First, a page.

Now, four years later, I'm a mom and I wonder if I should maybe undo this painful pact in some sort of effort to let go of any of my mis-guided anger and resentment towards the care facility and hardworking staff. I obviously can't waltz into the Living Center this year even if I wanted to due to Covid, but I can take a step towards healing my wounds. After careful thought, I've decided to paint post card size paintings for the residents' rooms and thank you cards for all the nurses. The elderly residents may not be able to see any of their loved ones this year and if my Dad was still living there, I would love for someone to give him a thoughtful card or gift. A small painting may not be much, but it's something I can do and it also teaches my three year old early on, that Christmas is not about receiving, it's about giving to those who may need it most.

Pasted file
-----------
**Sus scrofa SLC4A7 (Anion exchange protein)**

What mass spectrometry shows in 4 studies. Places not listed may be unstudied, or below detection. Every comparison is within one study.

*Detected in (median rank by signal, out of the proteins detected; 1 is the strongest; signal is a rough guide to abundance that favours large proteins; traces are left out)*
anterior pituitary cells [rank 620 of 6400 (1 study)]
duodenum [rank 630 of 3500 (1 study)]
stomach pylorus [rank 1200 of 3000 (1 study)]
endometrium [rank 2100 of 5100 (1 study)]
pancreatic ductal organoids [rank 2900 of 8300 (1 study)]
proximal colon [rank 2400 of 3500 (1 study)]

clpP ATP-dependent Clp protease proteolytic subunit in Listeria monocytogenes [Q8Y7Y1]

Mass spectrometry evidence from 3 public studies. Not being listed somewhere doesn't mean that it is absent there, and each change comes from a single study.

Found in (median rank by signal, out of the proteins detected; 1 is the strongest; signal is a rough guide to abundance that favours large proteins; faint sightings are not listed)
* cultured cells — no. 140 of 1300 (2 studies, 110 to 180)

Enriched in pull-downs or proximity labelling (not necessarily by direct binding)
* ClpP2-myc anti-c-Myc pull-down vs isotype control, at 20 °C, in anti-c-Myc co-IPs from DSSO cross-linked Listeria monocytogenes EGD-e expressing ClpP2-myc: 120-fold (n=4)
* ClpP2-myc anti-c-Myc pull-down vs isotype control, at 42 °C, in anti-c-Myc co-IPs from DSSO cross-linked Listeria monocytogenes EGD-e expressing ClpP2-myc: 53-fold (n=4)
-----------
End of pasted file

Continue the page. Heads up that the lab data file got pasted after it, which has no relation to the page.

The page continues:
The cake my girlfriend Annabelle made me is a reminder that, as cliche as it sounds, we are all connected and we all want to feel our connection. Giving and receiving is how we all join together in this matrix-like invisible energy grid. It was like I was sending out radio waves to the universe, I wanted a birthday cake but I stoically abided to my recommitment of a life avoiding sugar. It was as if Annabelle was reading my mind and she came by with this amazing cake.

Here's this whole food, inflammatory Persimmon Apple Cardamom Cake recipe. This recipe is from Amy Chaplin's cookbook, Whole Food Cooking Every Day, with an additional Annabelle flare of persimmons.

Persimmon Apple Cardamom Cake Recipe:

Roasting the apples before adding them to the cake amplifies their natural sweetness. The fragrant cardamom and nutty almonds round out the wintry flavor of this warming cake.



  • 4 medium (1½ pounds) apples, peeled, cored and cut into 8 wedges each (Annabelle used Persimmons instead)

  • 1 tablespoon melted extra-virgin coconut oil

  • 1 tablespoon pure maple syrup


  • 2½ cups almond flour

  • 1/4 cup gluten-free oat flour

  • 1 teaspoon aluminum-free baking powder

  • 2 teaspoons ground cardamom

  • 2 large eggs, room temperature

  • 1/2 cup pure maple syrup

  • 1/4 cup melted extra virgin coconut oil

  • 1 tablespoon vanilla extract

  • 1/4 teaspoon almond extract

  • 1/2 teaspoon fine sea salt

  • 1/4 cup whole raw almonds, roughly chopped


For the topping: